Welcome to the Treehouse Community

Want to collaborate on code errors? Have bugs you need feedback on? Looking for an extra set of eyes on your latest project? Get support with fellow developers, designers, and programmers of all backgrounds and skill levels here with the Treehouse Community!

Looking to learn something new?

Treehouse offers a seven day free trial for new students. Get access to thousands of hours of content and join thousands of Treehouse students and alumni in the community today.

Start your free trial

Python Python Basics All Together Now Cleaner Code Through Refactoring

8,421 Points

Question on calling the service charge function

I had almost everything right in my code except i was originally calling the function like:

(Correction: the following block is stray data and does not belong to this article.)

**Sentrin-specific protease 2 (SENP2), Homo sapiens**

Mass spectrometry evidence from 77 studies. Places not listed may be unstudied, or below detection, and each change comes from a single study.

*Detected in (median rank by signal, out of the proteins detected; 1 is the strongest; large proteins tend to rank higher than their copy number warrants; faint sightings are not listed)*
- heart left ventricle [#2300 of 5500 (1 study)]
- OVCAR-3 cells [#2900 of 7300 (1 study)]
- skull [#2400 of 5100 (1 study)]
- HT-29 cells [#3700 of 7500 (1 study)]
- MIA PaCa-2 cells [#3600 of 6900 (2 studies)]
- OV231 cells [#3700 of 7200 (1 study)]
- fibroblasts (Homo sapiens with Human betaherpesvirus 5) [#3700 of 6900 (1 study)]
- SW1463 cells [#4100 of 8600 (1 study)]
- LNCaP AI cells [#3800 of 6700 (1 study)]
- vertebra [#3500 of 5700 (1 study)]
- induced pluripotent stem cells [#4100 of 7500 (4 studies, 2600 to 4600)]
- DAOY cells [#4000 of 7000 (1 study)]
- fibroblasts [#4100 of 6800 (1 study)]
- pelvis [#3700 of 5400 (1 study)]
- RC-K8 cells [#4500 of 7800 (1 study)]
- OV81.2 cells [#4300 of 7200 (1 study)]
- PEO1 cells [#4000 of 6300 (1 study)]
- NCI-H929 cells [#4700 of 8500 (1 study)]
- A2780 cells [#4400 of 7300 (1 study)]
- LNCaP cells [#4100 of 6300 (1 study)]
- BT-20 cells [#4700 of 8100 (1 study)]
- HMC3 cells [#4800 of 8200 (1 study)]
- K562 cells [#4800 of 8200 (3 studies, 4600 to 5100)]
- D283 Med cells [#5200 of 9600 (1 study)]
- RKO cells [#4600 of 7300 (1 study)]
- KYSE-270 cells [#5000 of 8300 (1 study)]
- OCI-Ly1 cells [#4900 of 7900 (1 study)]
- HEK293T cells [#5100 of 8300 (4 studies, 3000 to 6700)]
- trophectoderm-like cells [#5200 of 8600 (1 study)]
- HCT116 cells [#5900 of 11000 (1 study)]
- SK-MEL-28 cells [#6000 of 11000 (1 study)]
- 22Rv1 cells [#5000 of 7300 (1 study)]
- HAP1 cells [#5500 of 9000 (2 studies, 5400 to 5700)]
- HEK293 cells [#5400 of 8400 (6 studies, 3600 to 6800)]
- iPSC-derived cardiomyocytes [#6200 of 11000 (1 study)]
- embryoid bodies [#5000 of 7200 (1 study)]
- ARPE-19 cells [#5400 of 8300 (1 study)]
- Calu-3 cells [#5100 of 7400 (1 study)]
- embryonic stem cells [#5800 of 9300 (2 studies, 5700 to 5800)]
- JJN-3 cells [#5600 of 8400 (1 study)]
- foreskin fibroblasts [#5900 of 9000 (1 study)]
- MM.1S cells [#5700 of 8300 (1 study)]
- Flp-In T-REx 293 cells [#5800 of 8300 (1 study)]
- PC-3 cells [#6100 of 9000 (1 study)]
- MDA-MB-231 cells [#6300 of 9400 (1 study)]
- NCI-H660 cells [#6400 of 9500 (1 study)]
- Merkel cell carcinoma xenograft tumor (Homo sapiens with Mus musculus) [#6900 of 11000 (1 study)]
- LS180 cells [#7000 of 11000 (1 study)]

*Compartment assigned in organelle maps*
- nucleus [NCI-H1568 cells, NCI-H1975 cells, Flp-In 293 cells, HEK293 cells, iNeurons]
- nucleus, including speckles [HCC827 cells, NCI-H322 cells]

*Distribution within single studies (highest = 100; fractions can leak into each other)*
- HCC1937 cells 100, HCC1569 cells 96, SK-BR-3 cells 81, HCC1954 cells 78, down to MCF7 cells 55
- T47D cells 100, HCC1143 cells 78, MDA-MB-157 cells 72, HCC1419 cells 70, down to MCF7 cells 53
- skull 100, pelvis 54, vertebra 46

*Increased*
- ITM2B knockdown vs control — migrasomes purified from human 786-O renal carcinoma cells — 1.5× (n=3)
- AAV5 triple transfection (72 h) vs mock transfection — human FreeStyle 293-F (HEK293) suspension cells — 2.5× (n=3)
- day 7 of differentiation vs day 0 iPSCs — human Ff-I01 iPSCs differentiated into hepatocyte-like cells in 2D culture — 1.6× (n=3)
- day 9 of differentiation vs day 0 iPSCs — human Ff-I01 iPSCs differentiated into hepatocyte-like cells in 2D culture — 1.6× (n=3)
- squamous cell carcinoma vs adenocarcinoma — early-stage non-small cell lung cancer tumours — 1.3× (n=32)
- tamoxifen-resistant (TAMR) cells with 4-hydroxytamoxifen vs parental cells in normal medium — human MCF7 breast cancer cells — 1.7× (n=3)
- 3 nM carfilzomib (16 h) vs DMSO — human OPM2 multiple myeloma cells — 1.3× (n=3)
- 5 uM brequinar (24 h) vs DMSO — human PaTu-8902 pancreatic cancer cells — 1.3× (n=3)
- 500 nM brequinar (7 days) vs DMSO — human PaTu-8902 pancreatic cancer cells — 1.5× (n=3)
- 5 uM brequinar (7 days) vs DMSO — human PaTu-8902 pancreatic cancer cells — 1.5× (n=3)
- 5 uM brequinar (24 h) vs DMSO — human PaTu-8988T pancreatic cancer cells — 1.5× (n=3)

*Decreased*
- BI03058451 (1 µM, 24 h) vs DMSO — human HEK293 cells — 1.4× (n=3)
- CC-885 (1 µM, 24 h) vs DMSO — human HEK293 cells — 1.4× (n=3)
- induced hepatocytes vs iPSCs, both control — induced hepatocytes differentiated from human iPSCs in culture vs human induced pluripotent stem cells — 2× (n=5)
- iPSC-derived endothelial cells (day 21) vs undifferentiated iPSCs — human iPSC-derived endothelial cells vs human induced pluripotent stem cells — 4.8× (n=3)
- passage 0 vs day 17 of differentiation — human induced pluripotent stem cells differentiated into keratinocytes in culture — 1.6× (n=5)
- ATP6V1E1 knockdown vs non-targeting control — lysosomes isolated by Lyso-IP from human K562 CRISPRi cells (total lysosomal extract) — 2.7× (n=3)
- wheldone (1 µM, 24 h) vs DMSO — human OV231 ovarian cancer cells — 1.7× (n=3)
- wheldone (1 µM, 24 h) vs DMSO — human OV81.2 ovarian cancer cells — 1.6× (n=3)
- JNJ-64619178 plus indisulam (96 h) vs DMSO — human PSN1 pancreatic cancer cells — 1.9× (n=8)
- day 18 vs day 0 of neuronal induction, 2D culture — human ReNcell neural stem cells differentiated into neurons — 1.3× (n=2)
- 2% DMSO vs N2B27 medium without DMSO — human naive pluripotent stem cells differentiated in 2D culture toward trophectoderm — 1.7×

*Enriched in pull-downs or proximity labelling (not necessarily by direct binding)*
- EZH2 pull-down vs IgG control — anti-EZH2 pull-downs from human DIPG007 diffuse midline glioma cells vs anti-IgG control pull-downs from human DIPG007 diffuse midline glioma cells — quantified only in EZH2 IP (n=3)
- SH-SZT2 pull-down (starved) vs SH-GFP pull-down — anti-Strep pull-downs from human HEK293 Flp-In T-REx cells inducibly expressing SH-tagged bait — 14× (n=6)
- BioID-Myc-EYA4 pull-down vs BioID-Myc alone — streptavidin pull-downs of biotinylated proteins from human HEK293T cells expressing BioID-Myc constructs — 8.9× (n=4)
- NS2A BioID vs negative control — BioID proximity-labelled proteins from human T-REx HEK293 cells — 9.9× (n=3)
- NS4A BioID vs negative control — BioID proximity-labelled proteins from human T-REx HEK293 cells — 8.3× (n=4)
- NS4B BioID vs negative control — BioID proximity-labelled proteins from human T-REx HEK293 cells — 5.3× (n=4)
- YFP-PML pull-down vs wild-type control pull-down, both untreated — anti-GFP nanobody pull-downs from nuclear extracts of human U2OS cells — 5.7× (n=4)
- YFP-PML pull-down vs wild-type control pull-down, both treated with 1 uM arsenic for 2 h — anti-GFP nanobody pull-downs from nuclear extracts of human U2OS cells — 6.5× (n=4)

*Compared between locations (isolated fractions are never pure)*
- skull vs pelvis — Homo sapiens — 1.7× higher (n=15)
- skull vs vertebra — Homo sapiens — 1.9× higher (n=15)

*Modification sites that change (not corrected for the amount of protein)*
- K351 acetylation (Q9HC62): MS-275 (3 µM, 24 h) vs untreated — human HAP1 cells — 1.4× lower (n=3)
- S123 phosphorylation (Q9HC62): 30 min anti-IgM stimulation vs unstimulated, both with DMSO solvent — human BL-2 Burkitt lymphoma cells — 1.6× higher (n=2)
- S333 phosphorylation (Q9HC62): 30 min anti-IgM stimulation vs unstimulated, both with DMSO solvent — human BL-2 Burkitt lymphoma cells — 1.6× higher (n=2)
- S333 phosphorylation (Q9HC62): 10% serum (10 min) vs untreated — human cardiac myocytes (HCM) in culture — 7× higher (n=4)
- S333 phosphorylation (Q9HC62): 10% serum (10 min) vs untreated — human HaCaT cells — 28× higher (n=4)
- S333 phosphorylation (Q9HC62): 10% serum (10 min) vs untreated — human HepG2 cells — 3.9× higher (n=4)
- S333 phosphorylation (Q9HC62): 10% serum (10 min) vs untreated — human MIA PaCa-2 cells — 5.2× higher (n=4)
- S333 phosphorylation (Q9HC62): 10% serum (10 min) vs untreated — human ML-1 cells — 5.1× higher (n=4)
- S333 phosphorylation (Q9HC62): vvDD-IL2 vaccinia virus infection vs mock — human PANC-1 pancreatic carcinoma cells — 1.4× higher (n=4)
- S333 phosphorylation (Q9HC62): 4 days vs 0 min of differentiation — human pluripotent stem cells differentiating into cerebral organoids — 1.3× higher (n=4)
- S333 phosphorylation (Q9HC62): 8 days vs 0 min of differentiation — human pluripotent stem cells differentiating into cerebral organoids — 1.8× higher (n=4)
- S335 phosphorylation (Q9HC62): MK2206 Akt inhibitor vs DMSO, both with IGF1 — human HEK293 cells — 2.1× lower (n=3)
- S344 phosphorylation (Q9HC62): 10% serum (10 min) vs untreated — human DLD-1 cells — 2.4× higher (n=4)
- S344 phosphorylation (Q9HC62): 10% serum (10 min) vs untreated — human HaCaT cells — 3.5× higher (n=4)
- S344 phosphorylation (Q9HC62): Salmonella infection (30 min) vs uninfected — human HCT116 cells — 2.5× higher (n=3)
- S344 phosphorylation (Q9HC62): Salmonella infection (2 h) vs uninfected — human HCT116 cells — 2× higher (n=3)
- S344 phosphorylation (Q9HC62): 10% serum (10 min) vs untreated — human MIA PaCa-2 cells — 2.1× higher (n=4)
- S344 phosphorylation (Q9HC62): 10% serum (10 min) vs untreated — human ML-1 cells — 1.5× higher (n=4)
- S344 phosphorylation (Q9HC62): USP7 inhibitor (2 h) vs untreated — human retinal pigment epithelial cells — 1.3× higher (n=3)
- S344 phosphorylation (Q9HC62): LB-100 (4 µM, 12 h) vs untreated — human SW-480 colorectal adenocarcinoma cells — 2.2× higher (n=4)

amount_due = calculate_price

instead of:

amount_due = calculate_price(number_of_tickets)

I guess my question is why do you have to include the (number_of_tickets) part when calling the function? Is that actually a part of the function name? Just a little confused because earlier it felt like that was just a placeholder

1 Answer

Steven Parker
Steven Parker
227,140 Points

The "number_of_tickets" is what is known as an argument to the function. The function uses this value to compute the amount. It is the value of the argument that is assigned to the parameter, which is the placeholder that was used in the function definition.

And FYI: even when a function doesn't need any arguments, you still must put parentheses after the name when you call it.